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Bike-Vehicle Collisions On The Rise In Montgomery County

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Cyclists don't have to hug the rail — they are allowed to occupy the road just like cars.
Elliott Francis
Cyclists don't have to hug the rail — they are allowed to occupy the road just like cars.

Collisions between bicycles and vehicles are on the rise in Montgomery County. This comes as the county is preparing its own bikesharing program, similar to D.C.'s Capital Bikeshare.

County councilwoman Nancy Floreen says the rising number of crashes may be a sign the county isn't ready for bikesharing. Council president Roger Berliner disagrees.

"The accident rates for those are so much less, because by definition, the people are using them for shorter trips and for a different purpose," says Berliner.

In hopes of reducing such collisions along state maintained roads, new signs are beginning to pop up to remind drivers that bikers are allowed to use the whole lane of the road. This led to a heated discussion during a council hearing today.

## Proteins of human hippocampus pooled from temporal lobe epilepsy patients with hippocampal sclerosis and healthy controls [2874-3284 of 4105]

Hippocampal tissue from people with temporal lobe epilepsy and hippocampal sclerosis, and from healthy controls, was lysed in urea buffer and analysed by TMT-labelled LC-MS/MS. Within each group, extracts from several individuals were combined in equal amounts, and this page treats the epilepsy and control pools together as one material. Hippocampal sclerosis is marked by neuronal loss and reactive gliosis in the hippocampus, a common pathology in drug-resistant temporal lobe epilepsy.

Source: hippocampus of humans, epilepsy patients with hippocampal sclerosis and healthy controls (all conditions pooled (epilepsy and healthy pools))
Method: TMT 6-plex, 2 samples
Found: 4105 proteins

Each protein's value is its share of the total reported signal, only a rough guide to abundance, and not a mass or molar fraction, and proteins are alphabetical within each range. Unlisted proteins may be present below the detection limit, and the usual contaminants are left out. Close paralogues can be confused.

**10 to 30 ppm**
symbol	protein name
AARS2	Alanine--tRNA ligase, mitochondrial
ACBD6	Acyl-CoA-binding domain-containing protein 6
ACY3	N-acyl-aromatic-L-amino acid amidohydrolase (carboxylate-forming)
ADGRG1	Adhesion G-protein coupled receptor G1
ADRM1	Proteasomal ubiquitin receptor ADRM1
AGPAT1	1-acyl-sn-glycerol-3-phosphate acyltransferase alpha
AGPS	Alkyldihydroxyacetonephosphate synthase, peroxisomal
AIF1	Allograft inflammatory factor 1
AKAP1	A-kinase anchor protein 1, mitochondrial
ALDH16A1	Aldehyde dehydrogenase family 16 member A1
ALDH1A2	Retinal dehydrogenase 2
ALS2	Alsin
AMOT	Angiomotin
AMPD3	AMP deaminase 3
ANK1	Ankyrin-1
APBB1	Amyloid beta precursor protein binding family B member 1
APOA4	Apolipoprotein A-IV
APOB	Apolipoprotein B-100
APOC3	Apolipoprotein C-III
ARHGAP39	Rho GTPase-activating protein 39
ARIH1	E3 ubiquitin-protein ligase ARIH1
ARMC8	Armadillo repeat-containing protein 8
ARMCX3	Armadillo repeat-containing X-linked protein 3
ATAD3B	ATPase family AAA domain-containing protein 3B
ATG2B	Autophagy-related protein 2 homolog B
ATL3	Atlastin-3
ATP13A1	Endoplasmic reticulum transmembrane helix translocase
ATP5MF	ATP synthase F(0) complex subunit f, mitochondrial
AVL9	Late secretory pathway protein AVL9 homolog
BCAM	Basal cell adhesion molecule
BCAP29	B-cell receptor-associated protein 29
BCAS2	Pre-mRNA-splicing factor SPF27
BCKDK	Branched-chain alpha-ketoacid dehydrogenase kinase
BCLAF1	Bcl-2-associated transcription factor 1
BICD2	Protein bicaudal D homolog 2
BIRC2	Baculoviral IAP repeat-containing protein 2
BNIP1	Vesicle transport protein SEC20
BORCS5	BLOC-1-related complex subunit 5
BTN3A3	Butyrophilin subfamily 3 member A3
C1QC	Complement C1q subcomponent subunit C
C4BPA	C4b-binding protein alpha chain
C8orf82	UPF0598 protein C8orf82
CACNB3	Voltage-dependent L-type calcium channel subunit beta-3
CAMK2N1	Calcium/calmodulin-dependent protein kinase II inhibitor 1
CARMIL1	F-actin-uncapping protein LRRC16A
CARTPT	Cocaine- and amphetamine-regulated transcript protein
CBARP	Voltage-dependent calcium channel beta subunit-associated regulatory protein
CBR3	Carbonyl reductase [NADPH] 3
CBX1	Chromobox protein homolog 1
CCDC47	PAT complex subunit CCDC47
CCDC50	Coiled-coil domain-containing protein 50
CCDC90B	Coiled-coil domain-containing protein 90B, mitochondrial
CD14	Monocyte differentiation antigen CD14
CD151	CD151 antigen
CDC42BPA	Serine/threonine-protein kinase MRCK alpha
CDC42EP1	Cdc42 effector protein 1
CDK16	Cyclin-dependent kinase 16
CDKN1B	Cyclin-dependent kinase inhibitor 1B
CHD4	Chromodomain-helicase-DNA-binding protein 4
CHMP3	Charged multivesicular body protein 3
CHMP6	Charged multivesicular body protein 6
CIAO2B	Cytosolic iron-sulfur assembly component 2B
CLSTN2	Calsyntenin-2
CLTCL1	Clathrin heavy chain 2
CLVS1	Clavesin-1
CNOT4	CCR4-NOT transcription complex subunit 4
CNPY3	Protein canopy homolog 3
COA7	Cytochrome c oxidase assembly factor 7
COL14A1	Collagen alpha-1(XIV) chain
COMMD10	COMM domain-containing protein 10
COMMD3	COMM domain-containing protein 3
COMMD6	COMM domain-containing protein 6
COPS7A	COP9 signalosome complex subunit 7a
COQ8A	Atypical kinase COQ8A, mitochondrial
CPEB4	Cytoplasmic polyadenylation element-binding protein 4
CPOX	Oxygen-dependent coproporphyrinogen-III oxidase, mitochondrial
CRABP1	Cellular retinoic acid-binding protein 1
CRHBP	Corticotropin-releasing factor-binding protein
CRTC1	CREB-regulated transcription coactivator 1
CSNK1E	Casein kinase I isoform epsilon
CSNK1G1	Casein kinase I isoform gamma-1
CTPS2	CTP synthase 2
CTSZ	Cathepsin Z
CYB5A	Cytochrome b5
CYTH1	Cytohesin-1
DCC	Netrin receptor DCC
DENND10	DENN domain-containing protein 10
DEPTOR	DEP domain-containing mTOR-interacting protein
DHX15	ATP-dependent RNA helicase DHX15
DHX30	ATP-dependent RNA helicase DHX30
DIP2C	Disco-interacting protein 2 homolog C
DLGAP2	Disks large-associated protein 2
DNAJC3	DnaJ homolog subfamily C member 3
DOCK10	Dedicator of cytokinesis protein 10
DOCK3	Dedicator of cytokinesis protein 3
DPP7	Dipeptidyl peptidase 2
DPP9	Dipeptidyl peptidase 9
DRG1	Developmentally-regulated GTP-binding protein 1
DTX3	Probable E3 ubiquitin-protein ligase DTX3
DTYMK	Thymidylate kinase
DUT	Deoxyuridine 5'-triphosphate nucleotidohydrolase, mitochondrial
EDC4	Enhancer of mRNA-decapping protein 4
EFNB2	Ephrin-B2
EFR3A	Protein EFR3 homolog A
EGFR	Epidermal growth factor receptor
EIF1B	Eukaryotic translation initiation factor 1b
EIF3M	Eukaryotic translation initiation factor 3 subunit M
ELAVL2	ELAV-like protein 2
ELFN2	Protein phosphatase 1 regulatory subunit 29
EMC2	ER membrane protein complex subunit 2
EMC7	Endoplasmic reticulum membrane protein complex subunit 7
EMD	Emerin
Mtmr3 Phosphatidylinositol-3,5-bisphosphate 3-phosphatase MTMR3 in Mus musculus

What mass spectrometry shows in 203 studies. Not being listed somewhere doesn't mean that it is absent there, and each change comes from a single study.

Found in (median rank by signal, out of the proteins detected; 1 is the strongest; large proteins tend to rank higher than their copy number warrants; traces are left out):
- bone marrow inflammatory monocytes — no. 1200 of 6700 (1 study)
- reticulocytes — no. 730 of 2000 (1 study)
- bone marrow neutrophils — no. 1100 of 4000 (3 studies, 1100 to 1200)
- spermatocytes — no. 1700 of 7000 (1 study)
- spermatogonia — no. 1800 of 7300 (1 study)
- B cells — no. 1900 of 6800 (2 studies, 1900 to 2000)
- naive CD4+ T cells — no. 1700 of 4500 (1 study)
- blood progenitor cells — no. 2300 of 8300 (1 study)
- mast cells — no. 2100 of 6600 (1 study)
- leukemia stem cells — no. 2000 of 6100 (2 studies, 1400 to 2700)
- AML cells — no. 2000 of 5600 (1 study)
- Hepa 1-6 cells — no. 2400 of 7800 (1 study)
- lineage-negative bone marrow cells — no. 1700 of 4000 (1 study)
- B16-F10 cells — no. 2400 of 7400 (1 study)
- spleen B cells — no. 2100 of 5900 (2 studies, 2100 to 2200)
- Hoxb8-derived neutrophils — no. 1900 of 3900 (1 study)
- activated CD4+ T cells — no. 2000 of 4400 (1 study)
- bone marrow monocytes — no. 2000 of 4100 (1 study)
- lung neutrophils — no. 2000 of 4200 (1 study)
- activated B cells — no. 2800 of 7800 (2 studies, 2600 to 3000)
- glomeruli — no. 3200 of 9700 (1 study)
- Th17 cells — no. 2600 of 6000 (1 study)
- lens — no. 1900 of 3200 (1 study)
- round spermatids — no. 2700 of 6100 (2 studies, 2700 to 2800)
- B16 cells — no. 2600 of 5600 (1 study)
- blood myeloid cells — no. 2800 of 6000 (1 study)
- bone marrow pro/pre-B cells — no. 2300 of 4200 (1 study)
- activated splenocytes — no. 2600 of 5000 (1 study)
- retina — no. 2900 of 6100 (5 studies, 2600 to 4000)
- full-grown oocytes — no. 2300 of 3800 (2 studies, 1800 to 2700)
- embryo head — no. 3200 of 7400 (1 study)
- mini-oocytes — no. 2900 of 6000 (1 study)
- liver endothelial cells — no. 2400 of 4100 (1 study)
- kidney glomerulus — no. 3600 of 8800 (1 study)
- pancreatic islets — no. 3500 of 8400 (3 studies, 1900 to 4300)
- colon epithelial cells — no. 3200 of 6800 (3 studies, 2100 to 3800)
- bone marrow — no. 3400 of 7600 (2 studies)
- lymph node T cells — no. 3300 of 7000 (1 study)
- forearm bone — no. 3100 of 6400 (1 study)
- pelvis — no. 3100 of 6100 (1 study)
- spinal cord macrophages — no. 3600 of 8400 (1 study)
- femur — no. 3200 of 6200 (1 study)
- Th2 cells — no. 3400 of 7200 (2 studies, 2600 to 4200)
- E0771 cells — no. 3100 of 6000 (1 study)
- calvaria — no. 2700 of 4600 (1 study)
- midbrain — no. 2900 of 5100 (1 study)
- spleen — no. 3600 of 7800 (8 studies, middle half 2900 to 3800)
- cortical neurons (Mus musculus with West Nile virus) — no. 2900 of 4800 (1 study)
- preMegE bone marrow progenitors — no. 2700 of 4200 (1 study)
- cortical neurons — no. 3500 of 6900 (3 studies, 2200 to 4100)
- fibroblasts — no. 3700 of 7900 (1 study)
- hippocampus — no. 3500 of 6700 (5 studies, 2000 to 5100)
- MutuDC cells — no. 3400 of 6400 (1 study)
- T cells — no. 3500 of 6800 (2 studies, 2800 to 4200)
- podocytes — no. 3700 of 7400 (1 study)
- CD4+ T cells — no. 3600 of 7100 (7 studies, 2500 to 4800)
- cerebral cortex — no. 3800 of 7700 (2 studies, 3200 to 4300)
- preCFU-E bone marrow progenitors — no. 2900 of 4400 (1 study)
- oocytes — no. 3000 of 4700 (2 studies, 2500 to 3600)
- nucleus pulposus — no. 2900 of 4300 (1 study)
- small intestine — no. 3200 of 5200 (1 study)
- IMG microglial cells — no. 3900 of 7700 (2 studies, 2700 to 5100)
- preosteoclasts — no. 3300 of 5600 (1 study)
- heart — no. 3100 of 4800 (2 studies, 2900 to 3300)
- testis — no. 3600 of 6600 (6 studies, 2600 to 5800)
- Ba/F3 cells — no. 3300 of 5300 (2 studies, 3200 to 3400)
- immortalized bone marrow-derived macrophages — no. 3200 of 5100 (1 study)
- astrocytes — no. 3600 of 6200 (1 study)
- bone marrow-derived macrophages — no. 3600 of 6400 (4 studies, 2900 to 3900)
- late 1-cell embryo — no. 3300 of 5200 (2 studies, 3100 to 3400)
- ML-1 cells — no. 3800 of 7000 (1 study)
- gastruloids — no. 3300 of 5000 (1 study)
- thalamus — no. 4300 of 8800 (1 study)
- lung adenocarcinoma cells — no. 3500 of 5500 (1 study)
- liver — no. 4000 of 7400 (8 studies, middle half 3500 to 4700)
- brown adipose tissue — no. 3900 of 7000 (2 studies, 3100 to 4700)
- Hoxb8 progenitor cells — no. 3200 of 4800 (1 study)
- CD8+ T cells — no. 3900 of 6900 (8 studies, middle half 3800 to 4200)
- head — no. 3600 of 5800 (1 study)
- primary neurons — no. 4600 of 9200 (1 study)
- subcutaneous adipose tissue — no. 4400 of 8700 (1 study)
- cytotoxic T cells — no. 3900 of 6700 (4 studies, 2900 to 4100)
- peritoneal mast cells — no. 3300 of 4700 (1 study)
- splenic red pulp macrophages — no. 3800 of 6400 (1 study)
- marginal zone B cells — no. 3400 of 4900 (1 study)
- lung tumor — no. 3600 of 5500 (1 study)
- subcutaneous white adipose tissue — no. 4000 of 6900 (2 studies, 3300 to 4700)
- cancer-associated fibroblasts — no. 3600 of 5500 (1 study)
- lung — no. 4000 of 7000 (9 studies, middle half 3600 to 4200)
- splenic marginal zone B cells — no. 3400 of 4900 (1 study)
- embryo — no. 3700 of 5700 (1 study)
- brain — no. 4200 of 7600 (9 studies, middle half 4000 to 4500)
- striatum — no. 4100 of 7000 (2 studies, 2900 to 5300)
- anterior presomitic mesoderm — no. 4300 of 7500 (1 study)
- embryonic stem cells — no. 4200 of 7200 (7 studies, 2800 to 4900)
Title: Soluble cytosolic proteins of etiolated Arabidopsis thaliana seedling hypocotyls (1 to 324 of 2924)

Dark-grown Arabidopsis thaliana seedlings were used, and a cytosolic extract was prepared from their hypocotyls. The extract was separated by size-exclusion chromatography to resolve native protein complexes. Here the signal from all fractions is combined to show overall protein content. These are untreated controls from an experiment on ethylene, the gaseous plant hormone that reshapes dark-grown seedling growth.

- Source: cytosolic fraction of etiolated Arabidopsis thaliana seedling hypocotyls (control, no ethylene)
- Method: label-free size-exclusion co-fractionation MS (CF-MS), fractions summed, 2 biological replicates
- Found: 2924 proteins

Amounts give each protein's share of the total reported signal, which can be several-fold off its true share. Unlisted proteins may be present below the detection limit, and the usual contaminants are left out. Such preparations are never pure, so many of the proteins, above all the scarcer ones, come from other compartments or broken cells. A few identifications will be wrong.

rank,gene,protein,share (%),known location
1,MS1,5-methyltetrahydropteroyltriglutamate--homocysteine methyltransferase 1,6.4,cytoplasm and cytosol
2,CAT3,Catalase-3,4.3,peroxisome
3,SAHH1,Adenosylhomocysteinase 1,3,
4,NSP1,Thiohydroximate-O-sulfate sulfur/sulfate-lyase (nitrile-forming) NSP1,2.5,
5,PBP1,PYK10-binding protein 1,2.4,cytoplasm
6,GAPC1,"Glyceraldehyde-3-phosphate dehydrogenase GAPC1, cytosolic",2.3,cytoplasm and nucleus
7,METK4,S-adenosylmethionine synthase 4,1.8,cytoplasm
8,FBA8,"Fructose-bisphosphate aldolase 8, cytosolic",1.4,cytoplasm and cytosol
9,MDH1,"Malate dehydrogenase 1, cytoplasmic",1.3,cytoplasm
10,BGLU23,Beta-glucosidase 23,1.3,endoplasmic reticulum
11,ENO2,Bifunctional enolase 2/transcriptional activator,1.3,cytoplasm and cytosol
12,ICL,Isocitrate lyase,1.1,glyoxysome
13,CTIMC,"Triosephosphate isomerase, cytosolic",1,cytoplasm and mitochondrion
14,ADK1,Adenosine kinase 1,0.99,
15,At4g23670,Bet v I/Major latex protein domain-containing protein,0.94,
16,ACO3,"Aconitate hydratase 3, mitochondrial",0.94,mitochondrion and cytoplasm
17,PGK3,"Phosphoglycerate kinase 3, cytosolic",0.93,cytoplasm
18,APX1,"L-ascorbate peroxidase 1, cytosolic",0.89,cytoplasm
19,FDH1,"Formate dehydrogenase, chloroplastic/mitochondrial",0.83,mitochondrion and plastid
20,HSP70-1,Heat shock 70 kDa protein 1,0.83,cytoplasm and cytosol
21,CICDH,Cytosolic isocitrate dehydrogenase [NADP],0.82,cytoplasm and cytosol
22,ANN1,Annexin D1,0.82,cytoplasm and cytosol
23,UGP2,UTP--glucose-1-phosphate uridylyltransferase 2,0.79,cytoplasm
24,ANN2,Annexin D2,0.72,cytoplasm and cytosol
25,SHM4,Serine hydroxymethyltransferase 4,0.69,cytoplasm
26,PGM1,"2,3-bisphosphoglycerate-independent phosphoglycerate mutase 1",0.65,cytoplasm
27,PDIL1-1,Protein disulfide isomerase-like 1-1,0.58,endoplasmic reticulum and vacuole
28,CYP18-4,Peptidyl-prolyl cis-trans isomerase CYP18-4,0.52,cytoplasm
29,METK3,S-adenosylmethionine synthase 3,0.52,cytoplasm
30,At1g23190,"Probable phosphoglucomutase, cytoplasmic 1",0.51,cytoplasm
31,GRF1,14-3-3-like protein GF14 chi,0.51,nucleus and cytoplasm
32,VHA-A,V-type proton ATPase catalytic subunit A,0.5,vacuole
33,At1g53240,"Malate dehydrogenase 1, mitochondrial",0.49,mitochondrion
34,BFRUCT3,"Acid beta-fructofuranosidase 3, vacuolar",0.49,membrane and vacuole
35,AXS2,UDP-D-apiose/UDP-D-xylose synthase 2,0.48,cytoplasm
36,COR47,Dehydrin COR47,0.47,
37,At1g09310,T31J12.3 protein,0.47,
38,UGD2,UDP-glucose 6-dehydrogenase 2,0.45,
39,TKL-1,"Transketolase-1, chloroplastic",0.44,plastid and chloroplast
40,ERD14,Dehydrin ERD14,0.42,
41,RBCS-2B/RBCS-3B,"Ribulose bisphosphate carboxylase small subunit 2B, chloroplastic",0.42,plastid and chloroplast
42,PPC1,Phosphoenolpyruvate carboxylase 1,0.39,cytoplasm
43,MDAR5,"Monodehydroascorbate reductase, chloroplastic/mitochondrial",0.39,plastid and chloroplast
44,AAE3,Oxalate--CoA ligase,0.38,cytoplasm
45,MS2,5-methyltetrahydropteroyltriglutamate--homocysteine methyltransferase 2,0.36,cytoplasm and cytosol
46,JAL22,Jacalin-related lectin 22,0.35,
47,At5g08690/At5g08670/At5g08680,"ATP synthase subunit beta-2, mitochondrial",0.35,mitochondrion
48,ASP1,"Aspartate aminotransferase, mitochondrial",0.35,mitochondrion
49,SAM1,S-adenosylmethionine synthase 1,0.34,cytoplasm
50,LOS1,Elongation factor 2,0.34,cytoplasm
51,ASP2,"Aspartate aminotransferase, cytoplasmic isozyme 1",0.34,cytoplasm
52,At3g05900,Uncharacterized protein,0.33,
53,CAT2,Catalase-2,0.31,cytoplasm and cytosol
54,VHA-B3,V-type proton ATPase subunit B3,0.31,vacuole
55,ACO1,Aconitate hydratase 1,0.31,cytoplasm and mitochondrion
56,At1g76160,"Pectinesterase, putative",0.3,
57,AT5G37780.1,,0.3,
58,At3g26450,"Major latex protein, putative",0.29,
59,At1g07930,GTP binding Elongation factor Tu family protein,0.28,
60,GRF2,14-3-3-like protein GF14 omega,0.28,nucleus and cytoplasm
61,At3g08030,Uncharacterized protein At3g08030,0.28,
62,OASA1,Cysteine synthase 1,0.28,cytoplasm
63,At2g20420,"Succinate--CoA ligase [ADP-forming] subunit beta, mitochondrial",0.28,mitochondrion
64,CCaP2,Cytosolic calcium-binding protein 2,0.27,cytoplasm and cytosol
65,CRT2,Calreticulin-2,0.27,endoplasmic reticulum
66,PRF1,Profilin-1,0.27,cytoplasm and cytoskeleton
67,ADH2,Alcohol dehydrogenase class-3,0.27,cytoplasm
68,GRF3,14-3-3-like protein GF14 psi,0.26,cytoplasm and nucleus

"When you don't have room for a bike lane, a lot of drivers think that the biker doesn't have the right to be there," said Councilman Hans Riemer , who thinks the signs are a good idea. "They drive more quickly, they swerve, they react vindictively almost to the biker. And the purpose of the sign is to communicate that it is their right. And they're as much a user of the road as a vehicle. And just because a vehicle is going slow, it doesn't mean they don't have the right to be there."

Councilman Marc Elrich responded by saying the signs will encourage bikers to take the whole lane unnecessarily, which will lead to slower traffic and heavier congestion.

"It's an invitation to get [drivers] to cross double yellow lines," said Elrich. "I think there has to be some balance in this. To me, bike riders should stay to the right side, and not be riding down the center of the road and not be riding two and three across. To me, it's just making for mischief and making for trouble."

County transportation officials say they are still determining along which county maintained roads the signs will be placed.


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